Monday, July 13, 2009

Entry #103

by Joaquin Carvel

You came over extra early
to surprise him when he woke
but the bed was made – unlike him -
so you stepped out for a smoke

and you couldn’t help but notice
speculating where he’d go
by the trash, the empty bottle
of a ’64 Bordeaux

he’d once told you he was saving
for that sometime special night
and your final drag was shaky
knowing something wasn’t right

so you dialed up his number
heard it ringing from inside
and you found it in the kitchen
on the counter, right beside

broken bits of silver ribbon
and a scrap of shiny paper -
fighting hard to draw a breath
it all vanished into vapor

as you glanced into the basin
and discovered in the sink
an upended crystal goblet
with a foreign shade of pink

telltale lipstick in a crescent
like a smile, near the rim -
you could barely see for crying
but you piercingly saw him -

and stumbling in stupor
of revulsion, hurt and ire
you tore off and threw his necklace
and discovered that a fire

smoldered still in glowing cinders
in the hearth, and seeing red
found an earring on the carpet
which (of course) explained the bed….


From the freeway, in the rearview
dusky plumes began to dawn -
like exclamation points that
both his house and you were gone -

in your ear he was a sparrow
on your neck, an albatross;
love may cast a
blinding brilliance
but in vino,


Laurel said...


Love it! Great title, too. The great details ('64 Bordeaux and the earring) liven up the story and the pace of exposition is just right.

Add another body to the pile, Gotta a headcount yet?

Karen said...

I was waiting for your entry -- knew it would be one of my favorites, and of course, it is. Your pacing is always just right and the details -- silver ribbon, shiny paper, earring on the carpet, phone ringing in the other room, plumes of smoke in the rearview mirror, and more -- carry a whole tale in so few words. Poetry: the best words in the best order. Joaquin's poetry: the best, just the best.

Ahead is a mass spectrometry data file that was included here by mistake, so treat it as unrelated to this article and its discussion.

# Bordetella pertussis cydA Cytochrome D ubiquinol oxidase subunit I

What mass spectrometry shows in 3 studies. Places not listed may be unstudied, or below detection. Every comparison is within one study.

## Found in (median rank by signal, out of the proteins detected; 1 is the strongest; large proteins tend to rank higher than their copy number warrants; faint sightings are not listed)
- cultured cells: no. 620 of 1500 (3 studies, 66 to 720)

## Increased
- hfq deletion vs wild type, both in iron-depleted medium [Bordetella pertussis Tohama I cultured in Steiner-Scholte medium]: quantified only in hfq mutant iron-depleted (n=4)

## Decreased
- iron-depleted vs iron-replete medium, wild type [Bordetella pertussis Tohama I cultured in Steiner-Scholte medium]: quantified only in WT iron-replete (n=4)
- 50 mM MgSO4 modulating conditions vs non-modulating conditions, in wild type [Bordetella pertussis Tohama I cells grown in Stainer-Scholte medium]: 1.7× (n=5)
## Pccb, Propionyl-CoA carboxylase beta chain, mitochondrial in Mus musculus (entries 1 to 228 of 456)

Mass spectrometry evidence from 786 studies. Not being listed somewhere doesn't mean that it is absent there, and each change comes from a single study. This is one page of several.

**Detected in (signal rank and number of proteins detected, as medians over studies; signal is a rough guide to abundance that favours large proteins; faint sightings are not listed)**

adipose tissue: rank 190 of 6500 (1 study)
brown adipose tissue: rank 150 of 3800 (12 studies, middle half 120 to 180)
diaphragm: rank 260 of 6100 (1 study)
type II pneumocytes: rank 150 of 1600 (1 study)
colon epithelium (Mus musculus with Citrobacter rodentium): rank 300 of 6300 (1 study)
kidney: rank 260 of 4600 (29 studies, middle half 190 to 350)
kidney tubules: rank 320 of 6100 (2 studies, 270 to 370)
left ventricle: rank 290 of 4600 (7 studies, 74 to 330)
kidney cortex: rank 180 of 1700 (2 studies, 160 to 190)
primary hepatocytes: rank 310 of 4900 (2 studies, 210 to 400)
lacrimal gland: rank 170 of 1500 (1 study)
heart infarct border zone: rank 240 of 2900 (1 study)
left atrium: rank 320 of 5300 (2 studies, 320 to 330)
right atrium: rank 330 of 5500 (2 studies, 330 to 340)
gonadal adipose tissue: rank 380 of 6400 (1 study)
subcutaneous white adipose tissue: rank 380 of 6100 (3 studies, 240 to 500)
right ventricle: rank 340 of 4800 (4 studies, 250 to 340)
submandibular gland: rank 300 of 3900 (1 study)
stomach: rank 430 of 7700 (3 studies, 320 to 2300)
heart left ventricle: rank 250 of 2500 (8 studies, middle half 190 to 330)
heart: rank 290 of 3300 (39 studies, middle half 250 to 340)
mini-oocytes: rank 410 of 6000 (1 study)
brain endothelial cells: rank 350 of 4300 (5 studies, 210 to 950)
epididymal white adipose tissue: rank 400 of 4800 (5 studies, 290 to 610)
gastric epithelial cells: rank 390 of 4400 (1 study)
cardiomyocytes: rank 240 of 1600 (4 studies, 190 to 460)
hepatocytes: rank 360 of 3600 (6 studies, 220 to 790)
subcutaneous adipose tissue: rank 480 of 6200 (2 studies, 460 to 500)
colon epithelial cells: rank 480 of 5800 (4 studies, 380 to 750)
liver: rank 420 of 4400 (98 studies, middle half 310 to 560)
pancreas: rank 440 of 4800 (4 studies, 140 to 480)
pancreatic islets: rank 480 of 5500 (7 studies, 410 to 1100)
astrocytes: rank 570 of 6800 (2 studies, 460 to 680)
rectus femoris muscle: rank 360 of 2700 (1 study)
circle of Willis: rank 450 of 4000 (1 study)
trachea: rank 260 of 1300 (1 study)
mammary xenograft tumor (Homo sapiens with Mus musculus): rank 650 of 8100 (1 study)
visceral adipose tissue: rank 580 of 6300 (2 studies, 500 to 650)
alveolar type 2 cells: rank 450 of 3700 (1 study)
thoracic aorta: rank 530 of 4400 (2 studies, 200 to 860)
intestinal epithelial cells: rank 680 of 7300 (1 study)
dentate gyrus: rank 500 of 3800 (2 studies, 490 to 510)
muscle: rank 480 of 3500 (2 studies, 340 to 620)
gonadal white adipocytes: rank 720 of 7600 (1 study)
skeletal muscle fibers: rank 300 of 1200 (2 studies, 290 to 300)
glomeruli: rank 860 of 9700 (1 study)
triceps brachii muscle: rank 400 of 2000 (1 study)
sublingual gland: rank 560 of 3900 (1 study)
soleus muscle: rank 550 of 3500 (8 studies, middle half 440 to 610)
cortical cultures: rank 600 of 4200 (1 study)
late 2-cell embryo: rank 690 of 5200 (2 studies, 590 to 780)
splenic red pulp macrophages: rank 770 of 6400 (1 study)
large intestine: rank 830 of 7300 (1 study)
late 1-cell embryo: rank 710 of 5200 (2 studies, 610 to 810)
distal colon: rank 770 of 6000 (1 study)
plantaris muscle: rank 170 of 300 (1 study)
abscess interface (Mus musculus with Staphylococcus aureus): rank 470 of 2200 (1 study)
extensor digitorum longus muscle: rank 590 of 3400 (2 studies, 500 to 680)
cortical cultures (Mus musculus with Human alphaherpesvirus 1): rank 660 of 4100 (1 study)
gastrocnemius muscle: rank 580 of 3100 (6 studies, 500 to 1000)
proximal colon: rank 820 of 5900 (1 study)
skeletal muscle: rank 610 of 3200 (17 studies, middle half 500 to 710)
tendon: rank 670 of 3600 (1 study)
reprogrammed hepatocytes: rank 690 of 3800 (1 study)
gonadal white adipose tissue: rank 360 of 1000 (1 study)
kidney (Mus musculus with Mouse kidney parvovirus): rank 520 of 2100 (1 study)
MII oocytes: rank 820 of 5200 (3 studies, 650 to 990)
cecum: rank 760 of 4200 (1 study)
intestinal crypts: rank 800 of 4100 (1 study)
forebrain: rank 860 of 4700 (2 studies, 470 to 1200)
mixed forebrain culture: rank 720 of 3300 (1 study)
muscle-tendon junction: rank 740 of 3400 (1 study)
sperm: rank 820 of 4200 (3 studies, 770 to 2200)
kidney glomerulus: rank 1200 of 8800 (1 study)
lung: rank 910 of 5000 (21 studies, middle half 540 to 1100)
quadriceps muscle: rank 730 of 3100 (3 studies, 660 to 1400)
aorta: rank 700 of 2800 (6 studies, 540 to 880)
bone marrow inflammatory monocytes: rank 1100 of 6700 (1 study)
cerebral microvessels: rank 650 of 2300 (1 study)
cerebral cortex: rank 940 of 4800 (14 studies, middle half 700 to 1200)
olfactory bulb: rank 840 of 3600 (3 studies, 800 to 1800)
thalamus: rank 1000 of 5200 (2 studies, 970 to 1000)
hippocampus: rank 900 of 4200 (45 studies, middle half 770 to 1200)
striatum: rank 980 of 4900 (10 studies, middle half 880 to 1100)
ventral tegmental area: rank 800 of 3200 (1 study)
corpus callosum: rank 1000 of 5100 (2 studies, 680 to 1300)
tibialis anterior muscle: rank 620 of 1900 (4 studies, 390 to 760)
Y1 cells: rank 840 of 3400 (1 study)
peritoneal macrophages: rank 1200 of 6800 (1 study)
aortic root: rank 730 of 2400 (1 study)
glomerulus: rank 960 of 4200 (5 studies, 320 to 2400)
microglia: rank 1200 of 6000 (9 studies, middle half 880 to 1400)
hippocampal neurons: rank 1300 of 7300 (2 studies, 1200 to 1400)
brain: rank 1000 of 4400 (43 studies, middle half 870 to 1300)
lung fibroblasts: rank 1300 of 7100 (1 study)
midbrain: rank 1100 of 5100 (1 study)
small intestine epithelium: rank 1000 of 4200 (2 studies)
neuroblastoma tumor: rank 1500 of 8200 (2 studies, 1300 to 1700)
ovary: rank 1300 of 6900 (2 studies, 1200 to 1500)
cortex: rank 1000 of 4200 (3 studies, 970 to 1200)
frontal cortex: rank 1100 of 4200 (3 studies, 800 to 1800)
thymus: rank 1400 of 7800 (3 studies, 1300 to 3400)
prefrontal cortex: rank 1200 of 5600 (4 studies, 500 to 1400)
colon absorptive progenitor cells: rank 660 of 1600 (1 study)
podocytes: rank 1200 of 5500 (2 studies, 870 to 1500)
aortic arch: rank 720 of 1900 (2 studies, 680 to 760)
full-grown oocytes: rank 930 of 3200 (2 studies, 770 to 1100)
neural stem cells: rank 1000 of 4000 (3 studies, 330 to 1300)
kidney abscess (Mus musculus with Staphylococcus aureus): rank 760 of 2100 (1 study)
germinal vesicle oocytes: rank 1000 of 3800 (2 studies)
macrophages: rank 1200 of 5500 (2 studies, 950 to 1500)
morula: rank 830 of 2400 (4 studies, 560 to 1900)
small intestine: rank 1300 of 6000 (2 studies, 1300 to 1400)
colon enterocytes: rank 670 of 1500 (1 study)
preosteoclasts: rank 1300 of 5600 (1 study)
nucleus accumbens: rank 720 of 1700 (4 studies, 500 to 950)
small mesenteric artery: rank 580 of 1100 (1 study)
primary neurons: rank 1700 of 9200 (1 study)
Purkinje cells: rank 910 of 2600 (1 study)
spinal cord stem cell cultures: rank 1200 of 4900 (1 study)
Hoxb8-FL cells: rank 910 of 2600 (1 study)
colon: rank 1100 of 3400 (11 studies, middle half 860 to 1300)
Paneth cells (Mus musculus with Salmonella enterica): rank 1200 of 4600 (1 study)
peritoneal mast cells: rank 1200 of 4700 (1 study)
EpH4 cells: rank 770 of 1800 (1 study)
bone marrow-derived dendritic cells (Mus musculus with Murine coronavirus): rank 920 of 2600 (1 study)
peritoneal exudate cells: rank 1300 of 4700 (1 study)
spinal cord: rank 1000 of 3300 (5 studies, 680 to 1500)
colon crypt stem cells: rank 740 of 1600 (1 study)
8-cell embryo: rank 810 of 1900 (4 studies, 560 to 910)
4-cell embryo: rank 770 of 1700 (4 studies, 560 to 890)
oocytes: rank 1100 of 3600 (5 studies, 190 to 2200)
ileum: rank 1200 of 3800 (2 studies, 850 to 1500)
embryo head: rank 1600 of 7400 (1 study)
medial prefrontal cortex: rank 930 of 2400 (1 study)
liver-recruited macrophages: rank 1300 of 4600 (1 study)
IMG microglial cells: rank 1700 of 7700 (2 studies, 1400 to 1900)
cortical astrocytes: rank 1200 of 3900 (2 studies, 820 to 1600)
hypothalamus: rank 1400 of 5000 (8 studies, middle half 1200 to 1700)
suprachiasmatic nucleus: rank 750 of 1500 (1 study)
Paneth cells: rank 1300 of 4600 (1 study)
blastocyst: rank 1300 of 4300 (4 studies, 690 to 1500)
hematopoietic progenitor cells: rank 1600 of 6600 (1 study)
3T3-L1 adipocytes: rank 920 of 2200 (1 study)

Katherine Napier said...

Ah, a well told tale that just so happens to also be poetic. Very entertaining.

Sonia said...

I especially like the way you have rhymed words to tell a tale.

JR's Thumbprints said...

It's not always easy making the second person narrative work, but you've done it quite skillfully.

laughingwolf said...

very well done... all of it! :)

Catherine Vibert said...

Well Joaquin, yours is the first of the poems that makes my favs shortlist because you simply rock, and you rock hard. This was awesome, loved it! Best murder yet.

Hoodie said...

Wow, so difficult to tell a good story with rhyming poetry but you did it superbly.

My favorite line:
in your ear he was a sparrow
on your neck, an albatross;


Two thumbs way up.

Beth said...

Very nice job. I'm picky when it comes to poetry, but really enjoyed reading your entry.

Meghan said...

LOVE it. The visuals are indeed stunning and I really feel for the character. Wonderful job!

Aniket Thakkar said...

Okay, this is hands down the best in my book!

Like Karen said you are best at what you do. It’s like you have a whole genre of your own. It’s unlike any other poetry. You tell a story with subtle humor lingering in even the darkest of scenes and always leave the reader smiling. The catchy hum-able tune catches you from the start and never dies/slows out. The syllables are just in the right places for the perfect highs and lows.

Absolutely perfect.

I lovvvhhhed it!

You sir are most definitely getting my vote!

@ laurel:

Aye Aye Captain! Thrown another body to the bunker. The cargo is getting too heavy! :D

Ryan said...

This is the best I've read! Absolutely amazing. Really like the rising dusky plumes like exclimation points. What a vivid and resounding image.


Mona said...

I love the last stanza of this narration. how well it reflects the irony in the tale!

BernardL said...


PJD said...

Joaquin, simply exquisite. The meter is pristine, the rhyme professional and complete. The images chosen tell the whole story, and we see it unfold as if we are indeed the MC. My favorite lines: an upended crystal goblet\with a foreign shade of pink

If you wanted to tighten it up, I think the "he'd once told you he was saving" and the "telltale lipstick in a crescent" stanzas could be removed without losing any of the story or its impact.

This is one of my two favorite poems out of the 103 entries I've read so far. Brilliant.

Deb S said...

Beautifully done!

JaneyV said...

Wonderful narrative. Exquisitely told.

Chris Eldin said...

Wow. I mean WOW!!!!!!

The meter, the story---so, so brilliantly written. I really like this a lot, and I can imagine how you labored to get this one to be perfect. Your efforts are well worth it!!

Terri said...

Ditto to everything that's been said here already; the tempo, the rhyming, the story, visuals, all of it wonderful...
and I have to say: the title? Inspired! LOL!!!

Anonymous said...

The whimsical quality of the verse was an intriguing match with the pain and angst. Very creative.

High marks for pacing.

Jaye Wells said...

Very well done! I really enjoyed this one.